USDA Issues Long-Awaited Hemp Regulations
The continuing expansion of legal adult-use marijuana into more and more states can obscure the concurrent explosion in the market for CBD oil and other products derived from hemp, marijuana’s non-psychoactive cousin. While marijuana (defined as cannabis with a THC level exceeding 0.3 percent) remains classified as a Schedule I controlled substance and is thus illegal at the federal level, the 2018 Farm Bill contains provisions to allow for and facilitate hemp cultivation, production, and distribution.
The 2018 Farm Bill required the U.S. Department of Agriculture (USDA) to establish and promulgate regulations and guidelines for the production of hemp in the United States. In late October, the USDA issued the draft version of the interim final rule that will govern the hemp industry in the United States. The rules became effective on October 31, 2019.
The proposed regulations set forth provisions for USDA approval of plans submitted by states or Indian tribes that want to have primary regulatory authority over hemp production in their jurisdictions. For those states or tribes that do not submit such plans, the USDA will develop a plan to monitor and regulate hemp production in those areas. After the USDA approves a state or tribal plan, hemp producers will be eligible for USDA programs such as crop insurance coverage.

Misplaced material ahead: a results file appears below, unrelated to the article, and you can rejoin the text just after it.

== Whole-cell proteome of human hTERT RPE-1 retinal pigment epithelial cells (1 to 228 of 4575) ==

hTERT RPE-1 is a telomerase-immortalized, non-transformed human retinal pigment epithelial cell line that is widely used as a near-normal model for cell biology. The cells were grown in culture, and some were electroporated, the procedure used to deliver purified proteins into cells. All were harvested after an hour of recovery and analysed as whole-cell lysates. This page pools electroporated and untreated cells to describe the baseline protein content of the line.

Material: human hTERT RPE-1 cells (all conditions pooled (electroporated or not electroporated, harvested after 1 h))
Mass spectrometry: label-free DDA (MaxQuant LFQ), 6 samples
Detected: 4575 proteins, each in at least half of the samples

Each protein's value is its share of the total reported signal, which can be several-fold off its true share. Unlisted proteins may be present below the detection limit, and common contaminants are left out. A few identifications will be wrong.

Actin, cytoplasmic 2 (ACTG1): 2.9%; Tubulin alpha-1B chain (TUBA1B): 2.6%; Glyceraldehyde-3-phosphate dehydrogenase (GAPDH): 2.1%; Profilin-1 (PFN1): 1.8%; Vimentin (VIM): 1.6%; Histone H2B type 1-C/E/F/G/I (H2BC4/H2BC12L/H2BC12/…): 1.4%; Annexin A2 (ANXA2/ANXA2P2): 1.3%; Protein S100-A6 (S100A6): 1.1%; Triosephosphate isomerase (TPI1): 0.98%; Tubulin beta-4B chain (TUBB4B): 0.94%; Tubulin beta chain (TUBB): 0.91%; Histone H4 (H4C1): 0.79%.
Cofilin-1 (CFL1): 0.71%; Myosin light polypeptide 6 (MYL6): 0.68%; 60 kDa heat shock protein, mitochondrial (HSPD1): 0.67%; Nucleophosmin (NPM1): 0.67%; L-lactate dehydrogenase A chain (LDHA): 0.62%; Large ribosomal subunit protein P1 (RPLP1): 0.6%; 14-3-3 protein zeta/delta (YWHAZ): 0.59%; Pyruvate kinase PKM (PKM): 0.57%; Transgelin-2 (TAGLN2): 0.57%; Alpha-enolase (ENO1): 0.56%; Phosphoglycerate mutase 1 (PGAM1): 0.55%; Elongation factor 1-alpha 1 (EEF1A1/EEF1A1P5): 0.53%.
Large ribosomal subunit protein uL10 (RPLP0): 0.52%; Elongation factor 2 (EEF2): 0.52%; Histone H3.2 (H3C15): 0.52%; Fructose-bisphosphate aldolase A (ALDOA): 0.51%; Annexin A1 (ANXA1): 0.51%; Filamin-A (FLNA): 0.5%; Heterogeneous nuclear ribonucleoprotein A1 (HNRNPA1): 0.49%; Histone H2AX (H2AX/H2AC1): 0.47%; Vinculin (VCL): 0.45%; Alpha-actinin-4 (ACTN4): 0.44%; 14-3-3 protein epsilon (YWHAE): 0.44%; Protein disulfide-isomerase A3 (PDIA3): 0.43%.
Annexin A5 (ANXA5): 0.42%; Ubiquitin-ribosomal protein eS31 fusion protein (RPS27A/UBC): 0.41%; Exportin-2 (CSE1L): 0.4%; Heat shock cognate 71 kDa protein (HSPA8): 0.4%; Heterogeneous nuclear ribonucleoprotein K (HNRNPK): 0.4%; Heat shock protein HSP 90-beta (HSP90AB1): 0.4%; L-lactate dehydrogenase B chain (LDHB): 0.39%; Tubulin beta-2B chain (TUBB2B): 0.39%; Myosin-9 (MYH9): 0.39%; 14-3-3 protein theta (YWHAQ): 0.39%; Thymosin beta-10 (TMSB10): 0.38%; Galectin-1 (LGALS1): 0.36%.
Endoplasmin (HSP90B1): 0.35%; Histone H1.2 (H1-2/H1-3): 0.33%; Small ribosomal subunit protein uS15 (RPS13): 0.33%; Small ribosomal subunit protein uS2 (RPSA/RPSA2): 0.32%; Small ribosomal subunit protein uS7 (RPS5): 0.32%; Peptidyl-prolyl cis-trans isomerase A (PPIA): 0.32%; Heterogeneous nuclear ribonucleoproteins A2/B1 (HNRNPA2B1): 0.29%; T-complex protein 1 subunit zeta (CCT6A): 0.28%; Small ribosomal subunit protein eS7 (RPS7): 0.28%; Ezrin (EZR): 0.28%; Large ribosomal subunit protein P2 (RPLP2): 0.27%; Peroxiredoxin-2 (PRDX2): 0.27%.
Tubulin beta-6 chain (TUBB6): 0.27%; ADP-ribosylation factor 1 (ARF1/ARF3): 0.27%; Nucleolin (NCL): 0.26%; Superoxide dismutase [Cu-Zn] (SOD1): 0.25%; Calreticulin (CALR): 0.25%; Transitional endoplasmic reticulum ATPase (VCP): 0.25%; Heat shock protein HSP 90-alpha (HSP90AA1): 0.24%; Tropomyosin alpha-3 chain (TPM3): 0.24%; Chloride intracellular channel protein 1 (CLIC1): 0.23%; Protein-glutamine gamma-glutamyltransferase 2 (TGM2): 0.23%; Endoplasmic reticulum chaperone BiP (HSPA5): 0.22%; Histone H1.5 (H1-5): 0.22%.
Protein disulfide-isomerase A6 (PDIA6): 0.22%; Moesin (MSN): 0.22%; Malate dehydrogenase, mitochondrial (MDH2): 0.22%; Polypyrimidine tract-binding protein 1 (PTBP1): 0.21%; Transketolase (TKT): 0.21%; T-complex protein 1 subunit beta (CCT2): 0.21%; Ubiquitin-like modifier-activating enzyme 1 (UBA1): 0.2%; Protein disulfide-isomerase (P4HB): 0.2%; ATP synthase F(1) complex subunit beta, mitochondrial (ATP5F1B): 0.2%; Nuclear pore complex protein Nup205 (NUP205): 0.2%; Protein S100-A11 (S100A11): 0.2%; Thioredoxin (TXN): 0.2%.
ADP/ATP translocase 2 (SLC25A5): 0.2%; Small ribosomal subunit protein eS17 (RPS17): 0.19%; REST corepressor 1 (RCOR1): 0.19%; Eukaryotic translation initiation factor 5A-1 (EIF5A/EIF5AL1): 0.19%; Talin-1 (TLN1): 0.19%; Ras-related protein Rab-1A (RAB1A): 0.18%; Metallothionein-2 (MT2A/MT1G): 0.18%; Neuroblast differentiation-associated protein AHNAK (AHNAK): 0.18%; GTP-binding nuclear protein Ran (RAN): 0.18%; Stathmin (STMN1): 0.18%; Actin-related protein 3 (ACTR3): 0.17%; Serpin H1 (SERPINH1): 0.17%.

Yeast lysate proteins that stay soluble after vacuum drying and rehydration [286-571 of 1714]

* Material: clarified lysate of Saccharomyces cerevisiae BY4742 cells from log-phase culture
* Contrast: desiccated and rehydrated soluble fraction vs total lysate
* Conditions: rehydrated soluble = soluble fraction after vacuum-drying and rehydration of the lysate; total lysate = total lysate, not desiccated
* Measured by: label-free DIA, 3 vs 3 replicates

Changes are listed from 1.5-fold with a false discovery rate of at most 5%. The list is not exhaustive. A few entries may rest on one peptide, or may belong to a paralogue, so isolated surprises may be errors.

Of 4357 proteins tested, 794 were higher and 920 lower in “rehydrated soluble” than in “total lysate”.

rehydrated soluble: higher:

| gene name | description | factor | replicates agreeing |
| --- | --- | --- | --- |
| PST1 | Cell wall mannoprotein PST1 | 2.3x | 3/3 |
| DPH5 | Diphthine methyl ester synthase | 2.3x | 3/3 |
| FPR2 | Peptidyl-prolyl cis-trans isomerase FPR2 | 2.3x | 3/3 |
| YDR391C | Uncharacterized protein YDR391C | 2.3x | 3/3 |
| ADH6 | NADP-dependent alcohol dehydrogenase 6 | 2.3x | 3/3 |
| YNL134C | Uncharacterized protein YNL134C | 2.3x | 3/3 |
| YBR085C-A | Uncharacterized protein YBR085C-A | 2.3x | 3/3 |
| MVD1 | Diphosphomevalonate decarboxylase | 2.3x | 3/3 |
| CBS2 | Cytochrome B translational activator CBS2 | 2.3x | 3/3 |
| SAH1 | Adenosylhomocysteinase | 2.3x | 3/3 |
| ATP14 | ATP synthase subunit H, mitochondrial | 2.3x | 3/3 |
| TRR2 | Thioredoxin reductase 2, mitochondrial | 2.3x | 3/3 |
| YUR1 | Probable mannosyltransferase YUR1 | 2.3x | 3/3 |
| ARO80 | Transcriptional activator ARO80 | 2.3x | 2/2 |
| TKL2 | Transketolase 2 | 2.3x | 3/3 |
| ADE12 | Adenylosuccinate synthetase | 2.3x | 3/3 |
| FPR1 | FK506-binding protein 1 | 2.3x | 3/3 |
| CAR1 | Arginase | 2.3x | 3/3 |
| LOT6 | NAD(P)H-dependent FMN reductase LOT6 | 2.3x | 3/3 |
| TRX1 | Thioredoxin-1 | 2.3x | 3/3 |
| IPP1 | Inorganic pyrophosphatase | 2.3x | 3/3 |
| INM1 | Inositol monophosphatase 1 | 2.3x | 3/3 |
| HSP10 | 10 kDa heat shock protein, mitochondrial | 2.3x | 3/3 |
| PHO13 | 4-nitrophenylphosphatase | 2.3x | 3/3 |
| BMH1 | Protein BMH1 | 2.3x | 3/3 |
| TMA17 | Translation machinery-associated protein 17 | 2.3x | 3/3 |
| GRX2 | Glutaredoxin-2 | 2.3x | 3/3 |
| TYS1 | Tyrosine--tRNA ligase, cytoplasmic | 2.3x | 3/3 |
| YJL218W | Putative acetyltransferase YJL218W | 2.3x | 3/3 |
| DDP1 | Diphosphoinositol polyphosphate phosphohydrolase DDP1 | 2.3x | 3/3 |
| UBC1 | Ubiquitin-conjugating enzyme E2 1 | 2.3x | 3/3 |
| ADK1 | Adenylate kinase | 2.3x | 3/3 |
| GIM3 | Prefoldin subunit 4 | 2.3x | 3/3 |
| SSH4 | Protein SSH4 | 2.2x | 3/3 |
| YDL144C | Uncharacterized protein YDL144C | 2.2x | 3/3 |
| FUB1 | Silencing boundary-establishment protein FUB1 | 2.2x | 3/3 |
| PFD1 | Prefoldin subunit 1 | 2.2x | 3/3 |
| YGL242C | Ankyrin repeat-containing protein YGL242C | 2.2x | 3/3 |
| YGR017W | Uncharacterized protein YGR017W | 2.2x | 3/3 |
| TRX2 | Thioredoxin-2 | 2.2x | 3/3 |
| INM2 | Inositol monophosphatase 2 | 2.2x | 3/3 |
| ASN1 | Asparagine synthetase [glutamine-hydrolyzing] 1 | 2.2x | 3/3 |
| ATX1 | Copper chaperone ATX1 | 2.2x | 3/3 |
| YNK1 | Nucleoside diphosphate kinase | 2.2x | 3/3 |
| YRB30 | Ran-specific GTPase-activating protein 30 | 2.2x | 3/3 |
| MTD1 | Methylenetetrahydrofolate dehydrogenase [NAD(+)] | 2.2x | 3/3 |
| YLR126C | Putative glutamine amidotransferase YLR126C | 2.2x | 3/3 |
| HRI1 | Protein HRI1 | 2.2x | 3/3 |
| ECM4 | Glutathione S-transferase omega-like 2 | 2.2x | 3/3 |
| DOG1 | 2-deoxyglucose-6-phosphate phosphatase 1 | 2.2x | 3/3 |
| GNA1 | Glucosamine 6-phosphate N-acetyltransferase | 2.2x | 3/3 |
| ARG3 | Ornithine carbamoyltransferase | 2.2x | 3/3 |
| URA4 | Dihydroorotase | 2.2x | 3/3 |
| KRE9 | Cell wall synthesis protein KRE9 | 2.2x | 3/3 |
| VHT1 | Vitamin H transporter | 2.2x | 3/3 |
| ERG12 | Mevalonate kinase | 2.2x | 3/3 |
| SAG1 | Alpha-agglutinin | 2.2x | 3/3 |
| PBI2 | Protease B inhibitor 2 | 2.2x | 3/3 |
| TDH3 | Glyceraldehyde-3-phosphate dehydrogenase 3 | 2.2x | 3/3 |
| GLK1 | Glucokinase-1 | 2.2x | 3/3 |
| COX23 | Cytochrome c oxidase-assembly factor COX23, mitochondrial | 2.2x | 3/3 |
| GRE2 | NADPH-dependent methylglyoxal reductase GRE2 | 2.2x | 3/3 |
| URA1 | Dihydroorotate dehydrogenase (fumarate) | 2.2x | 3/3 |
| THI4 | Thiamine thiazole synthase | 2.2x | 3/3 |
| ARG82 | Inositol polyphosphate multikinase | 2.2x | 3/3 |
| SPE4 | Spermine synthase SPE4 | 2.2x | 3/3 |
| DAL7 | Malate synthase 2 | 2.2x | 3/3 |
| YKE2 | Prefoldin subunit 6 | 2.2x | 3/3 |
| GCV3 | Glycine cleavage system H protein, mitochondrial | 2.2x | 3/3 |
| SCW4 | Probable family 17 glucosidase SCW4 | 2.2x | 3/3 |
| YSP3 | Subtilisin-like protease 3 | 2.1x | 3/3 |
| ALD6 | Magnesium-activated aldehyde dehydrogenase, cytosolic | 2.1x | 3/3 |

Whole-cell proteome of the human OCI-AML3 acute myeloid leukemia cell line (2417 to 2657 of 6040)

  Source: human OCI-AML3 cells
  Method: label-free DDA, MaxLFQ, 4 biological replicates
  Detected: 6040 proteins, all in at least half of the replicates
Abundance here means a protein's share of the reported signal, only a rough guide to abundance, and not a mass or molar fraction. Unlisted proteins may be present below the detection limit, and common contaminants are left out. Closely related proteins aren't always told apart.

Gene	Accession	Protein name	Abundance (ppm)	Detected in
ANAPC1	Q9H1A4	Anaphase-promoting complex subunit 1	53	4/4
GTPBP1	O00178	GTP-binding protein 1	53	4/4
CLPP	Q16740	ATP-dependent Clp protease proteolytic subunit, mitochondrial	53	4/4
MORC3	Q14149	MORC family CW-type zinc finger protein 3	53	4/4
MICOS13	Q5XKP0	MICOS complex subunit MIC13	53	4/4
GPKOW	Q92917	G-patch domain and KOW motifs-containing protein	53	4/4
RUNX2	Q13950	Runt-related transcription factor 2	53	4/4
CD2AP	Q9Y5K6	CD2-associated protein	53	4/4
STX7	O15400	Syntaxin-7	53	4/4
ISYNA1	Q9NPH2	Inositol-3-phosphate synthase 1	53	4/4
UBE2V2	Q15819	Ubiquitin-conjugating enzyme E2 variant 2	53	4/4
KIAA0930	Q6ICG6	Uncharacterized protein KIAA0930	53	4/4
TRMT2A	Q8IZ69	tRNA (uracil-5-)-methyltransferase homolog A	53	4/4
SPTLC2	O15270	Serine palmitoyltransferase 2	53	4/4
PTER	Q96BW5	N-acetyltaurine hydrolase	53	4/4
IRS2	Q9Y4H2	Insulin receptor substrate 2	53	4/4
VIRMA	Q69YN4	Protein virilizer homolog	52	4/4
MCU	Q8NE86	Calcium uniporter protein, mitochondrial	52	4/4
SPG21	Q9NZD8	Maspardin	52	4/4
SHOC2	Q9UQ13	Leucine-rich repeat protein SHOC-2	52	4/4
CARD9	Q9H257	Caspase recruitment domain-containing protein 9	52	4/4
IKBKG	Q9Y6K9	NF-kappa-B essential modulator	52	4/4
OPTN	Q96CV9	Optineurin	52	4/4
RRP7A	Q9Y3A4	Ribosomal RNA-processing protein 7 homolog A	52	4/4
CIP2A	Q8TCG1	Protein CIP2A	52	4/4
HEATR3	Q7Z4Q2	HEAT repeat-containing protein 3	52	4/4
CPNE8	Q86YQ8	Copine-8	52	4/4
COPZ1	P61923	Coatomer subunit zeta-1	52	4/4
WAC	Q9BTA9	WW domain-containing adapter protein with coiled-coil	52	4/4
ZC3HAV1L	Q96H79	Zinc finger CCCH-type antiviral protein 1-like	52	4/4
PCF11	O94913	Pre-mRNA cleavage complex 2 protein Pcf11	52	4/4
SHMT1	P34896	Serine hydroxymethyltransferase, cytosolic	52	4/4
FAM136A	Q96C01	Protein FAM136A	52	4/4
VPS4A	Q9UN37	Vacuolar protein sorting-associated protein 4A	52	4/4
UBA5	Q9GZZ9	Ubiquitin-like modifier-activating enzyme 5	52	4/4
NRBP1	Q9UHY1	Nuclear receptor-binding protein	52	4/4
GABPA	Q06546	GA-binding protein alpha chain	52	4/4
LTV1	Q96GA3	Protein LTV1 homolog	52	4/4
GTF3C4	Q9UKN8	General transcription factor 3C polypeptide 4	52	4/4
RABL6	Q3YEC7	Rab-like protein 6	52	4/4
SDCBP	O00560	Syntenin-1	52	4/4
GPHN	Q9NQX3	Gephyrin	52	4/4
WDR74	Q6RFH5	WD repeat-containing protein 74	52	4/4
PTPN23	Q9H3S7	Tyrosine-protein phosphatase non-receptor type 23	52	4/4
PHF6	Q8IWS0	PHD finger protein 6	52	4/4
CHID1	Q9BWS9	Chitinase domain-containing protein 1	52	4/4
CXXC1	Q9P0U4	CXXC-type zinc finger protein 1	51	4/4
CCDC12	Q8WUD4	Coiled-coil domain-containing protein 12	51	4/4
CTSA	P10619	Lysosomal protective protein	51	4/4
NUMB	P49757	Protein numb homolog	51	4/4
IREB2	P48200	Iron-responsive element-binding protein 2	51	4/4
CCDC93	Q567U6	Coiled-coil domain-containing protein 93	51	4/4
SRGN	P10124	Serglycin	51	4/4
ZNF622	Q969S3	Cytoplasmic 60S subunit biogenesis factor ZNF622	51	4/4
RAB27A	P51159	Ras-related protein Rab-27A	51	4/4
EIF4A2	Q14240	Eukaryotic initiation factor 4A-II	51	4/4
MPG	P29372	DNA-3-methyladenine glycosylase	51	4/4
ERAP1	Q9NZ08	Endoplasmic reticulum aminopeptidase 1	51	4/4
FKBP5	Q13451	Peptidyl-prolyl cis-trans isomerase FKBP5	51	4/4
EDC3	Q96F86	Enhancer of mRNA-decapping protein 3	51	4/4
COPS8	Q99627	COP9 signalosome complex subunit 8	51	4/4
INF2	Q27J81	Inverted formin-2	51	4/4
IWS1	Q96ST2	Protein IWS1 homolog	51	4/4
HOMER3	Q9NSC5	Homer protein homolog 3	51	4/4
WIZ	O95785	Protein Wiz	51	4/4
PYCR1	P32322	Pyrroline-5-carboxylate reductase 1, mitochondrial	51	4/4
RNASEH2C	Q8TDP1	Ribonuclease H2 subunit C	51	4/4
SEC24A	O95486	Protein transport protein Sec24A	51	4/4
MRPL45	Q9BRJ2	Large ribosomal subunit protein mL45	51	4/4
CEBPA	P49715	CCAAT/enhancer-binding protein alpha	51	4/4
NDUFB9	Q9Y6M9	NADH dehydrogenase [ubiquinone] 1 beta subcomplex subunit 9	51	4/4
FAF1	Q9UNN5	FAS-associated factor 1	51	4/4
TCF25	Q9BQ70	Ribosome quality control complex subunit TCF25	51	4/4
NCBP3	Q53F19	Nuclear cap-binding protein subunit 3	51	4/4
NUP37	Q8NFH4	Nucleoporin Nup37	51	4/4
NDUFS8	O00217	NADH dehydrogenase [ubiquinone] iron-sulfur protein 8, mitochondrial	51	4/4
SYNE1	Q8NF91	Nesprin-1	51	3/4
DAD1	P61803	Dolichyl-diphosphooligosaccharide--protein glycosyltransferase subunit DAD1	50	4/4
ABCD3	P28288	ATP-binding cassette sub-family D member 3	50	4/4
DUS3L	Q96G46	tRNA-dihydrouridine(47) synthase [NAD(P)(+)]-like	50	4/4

As outlined in the interim final rule, all hemp producers and state plans must meet similar requirements including:
- Licensing requirements.
- Maintaining information on the location and crop acreage of land on which hemp is produced.
- Procedures for sampling and testing the THC concentration levels for hemp.
- Procedures for disposing of noncompliant plants (those which contain more than 0.3 percent THC).
- Compliance provisions, including the random sampling of producers.
- Procedures for handling violations.
Over 500,000 acres of hemp were cultivated in the U.S. this year. The continued demand for CBD products and the federal seal of approval for hemp production as codified in the USDA rules may only make hemp a more appealing crop here in Michigan and throughout the country.
Kreis Enderle: Michigan Cannabis Industry Attorneys
At Kreis Enderle, we help participants and those who wish to become part of Michigan’s cannabis and hemp industries to move forward with their businesses with confidence and clarity. Our cannabis law attorneys constantly stay abreast of developments in the evolving legal landscape and work closely with our clients to keep them informed and ahead of those changes. Additionally, Kreis Enderle brings a wealth of diverse banking experience and capabilities to the representation of cannabis industry clients.
If you have questions related to the new USDA rules or hemp cultivation and distribution, please contact one of Kreis Enderle’s marijuana law attorneys at (800) 535-4939 to arrange for a consultation.